Spatial information and solutions to water management challenges


Spatial information and solutions to water management challenges

Waterdrive WP3.3 team & Sirkka Tattari, hydrologist, Finnish Environment Institute.

All people use maps in one way or other. For example, thematic maps provide valuable spatial and temporal information from the target of interest. A good map works intuitively: at best it explains itself and its functionality, but simultaneously offers a new perspective.

Today the focus of environmental mapping has shifted from small-scale areas such as field plots and forest patterns to larger areas, such as drainage areas and entire river basins. For example, current projects aim to find out where water protection and water management measures work best. Such projects also often promote the networking of actors within the catchment area in order to achieve the objectives set for the project.

By combining different spatial data, thematic maps can be built that give an overall picture of the area’s land use, soil, terrain forms and waters, both surface and groundwater. The catchment areas can be delimited using digital elevation (DEM) data. DEM together with soil and land use data can be used to map flood risk areas, calculate the slope of the fields, and estimate erosion risks. Tools based on spatial data are used to target buffer zones, wetlands, catch crops and other water protection measures to places where they achieve the best benefits for the society. A thematic map can consist also of modelled variables e.g. nutrient loading data. However, from the point of view of practical work, it is always necessary for the user to distinguish which data is based on measured and which ones – on modelled data.

In Work Package 3 we are looking for solutions to shared water problems in the Baltic Sea region (BSR). In WP3.3 Toolbox the challenge is stated in the form of “question”. For example, “How to help municipalities build awareness of the society on spatial development? or How to reduce field erosion or How to reduce diffuse loading and by what means?”. This is followed by a description of the solution and possibility of adapting the solution. Some solutions are presented from the perspective of two countries. There are currently 10 solutions in total and new ones are being collected. In addition to the written solutions, some of the solutions are visualized in a StoryMap which is under construction. It will inspire the use of spatial data sets in water management problems by giving examples.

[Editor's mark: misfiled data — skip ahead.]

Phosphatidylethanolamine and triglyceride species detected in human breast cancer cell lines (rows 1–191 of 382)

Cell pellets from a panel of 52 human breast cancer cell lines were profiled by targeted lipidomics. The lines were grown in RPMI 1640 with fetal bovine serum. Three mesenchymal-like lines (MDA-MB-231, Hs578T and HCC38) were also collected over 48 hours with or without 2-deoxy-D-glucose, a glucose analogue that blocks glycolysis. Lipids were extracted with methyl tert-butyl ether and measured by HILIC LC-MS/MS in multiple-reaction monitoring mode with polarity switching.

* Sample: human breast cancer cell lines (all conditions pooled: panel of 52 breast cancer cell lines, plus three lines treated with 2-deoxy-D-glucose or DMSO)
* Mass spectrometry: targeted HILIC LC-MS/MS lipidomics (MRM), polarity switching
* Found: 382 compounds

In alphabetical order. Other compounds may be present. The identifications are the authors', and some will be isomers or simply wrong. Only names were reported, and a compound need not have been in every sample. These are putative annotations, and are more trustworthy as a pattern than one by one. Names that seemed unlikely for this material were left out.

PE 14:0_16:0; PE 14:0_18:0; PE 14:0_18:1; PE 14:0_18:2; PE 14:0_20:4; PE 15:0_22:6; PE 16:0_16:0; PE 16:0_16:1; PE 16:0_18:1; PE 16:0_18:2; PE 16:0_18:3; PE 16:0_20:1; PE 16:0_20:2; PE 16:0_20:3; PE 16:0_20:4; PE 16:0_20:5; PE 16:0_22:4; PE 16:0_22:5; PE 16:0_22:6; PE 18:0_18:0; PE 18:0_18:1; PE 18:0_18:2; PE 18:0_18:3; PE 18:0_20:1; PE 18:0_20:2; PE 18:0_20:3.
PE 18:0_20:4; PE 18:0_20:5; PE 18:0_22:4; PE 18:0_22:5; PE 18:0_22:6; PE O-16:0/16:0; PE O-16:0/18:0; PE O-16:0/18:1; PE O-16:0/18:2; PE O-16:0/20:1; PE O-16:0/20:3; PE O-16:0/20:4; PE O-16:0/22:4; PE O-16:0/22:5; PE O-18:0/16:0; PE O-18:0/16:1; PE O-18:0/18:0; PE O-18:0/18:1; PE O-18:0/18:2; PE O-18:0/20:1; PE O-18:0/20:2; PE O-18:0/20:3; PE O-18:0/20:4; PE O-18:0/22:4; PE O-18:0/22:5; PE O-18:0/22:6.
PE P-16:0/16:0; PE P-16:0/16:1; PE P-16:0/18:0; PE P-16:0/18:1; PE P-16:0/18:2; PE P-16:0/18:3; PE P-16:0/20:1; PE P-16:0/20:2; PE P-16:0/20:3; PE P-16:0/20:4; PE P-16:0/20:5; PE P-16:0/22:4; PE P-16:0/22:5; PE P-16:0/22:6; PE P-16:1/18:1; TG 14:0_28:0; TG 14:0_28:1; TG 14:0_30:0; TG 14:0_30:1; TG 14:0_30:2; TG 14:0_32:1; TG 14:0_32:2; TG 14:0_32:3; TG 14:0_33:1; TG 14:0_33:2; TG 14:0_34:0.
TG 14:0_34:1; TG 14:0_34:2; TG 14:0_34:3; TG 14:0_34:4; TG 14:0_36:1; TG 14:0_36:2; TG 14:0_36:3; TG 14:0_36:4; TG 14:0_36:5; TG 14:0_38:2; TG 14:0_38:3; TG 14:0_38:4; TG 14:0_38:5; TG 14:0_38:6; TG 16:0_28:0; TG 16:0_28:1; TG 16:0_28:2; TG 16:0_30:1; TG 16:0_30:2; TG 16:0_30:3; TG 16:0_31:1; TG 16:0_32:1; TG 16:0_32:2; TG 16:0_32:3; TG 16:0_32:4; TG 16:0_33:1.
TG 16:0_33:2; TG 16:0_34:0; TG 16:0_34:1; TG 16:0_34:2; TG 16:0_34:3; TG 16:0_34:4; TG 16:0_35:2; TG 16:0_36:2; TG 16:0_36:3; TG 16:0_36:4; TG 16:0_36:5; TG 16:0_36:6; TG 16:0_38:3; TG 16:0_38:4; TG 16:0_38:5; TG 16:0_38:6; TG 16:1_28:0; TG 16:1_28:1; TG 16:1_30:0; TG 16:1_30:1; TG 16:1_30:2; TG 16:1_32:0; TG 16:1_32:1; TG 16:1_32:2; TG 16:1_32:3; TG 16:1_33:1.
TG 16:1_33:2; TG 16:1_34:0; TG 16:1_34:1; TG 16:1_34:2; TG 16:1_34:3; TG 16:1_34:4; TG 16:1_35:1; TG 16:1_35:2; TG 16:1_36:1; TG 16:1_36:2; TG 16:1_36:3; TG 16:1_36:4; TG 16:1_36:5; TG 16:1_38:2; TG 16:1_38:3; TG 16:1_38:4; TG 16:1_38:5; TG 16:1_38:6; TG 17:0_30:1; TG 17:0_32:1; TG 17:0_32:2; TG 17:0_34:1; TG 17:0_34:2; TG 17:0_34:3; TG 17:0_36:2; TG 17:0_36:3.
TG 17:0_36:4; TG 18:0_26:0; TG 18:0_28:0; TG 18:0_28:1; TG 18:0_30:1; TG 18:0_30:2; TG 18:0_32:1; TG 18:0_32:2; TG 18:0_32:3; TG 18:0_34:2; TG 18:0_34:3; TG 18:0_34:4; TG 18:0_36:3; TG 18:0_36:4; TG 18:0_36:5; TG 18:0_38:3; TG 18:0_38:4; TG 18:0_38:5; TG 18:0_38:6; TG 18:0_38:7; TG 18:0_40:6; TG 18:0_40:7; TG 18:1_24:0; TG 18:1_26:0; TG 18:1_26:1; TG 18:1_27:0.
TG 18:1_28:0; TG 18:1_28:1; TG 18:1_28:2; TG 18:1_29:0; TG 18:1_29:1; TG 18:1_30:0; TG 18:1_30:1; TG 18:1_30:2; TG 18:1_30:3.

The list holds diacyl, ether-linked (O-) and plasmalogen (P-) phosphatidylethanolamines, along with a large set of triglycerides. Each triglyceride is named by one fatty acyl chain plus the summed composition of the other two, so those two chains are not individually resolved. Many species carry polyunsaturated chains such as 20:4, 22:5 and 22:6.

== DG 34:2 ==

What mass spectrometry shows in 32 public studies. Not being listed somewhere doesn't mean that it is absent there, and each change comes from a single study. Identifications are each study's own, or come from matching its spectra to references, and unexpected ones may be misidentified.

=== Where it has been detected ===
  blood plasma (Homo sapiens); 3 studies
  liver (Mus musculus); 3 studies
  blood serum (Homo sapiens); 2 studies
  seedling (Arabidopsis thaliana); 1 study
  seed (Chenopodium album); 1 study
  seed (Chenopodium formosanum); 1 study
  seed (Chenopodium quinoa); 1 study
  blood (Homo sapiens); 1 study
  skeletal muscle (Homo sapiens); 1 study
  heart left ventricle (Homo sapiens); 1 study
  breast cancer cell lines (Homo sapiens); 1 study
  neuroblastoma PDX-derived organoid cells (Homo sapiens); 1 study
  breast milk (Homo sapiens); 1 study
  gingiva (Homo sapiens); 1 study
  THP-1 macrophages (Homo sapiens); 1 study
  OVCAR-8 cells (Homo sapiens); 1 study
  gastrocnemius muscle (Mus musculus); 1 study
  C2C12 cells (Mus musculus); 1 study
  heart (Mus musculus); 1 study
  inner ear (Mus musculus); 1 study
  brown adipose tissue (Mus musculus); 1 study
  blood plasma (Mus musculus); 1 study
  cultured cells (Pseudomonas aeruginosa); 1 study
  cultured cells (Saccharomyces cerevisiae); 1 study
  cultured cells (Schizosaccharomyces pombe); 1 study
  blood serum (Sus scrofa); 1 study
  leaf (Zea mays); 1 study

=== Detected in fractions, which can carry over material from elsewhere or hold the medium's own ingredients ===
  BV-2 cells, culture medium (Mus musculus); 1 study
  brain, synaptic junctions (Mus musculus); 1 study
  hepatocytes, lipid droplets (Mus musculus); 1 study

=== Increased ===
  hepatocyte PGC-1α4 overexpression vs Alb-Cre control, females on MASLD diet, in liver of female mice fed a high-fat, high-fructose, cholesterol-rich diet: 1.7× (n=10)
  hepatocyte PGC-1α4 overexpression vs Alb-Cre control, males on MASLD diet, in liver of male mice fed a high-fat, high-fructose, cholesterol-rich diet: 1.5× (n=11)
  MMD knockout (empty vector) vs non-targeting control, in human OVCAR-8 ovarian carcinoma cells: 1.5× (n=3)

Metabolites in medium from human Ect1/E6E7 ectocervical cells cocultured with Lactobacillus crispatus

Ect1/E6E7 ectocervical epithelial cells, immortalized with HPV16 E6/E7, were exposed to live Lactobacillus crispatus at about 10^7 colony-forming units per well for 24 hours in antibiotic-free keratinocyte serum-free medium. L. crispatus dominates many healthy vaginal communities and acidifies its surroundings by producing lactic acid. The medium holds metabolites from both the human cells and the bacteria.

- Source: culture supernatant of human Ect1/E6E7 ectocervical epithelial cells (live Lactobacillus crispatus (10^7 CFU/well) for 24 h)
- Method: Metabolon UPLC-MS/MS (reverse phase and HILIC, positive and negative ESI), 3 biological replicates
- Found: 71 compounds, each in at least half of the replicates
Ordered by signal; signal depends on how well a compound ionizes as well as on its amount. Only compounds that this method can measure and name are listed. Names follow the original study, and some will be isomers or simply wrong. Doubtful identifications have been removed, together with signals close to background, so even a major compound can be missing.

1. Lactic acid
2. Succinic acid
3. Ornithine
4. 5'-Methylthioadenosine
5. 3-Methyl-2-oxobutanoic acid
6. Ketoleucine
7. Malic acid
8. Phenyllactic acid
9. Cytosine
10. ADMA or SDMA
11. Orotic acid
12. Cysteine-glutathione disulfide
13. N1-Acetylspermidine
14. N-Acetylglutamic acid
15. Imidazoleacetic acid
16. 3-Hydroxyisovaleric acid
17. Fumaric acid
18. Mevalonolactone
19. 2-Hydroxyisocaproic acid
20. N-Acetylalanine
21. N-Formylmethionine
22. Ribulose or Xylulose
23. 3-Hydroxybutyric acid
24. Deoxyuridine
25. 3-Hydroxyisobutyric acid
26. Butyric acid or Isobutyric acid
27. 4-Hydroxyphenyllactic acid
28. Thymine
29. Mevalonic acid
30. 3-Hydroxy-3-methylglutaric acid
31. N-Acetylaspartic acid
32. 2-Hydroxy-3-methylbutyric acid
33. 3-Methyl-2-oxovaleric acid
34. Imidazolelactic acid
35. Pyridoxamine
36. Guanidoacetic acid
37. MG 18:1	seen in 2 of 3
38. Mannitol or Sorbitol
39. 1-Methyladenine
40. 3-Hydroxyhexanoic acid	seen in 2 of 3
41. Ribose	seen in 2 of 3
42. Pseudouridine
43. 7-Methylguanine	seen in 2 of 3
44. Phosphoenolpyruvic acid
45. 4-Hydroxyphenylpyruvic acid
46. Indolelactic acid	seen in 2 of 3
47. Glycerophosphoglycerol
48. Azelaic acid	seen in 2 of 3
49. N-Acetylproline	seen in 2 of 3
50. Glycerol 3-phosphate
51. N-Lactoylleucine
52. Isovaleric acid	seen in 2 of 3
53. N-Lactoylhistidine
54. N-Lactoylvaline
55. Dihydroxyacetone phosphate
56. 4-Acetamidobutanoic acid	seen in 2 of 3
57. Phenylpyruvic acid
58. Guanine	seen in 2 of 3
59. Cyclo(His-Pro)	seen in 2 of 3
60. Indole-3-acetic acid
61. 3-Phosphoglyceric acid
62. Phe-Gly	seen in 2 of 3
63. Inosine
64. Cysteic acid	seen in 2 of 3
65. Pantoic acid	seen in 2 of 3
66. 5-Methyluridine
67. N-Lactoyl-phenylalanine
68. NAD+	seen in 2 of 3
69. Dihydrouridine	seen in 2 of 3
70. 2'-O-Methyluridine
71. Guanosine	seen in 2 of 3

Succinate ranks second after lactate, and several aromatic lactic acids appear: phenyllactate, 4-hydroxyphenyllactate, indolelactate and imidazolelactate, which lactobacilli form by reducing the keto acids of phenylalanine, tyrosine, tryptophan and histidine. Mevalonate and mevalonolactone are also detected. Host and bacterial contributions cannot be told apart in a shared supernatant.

Countries within the BSR are at different starting points and therefore it is important to highlight and compare current practices. In some countries (e.g., Finland) many spatial data sets are freely available but in some others they are not. In some countries, nutrient leaching modelling (e.g., Sweden) and impact assessments of measures cover the whole country, in others modelling results covering the whole country are still lacking. Some countries have digitized old, accurately mapped data, such as the location of drainage tubes (in Latvia), in other countries this information is not available in modifiable digital format.

Looking towards the scope to achieve better spatial data sets, tools and thematic maps, we still have a lot to learn from each other. The best way to promote good water management is to be open to new ideas. The Waterdrive Project has provided a forum for such discussion. In addition, spatial data sets and earth observation data are constantly improving, which provides a good basis for the further development of various maps and tools.


  1. Delimitation of the small drainage area and the lake Tammela Pyhäjärvi catchment area. The figure also shows land use in the area. Figure: Juha Riihimäki SYKE.

2. Map based phosphorus loading data based on PLC 6-modelling, produced by Econom AB for Västervik Municipality). Purple line is the Västervik Municipality border. Reference: Västervik Municipality, Sweden.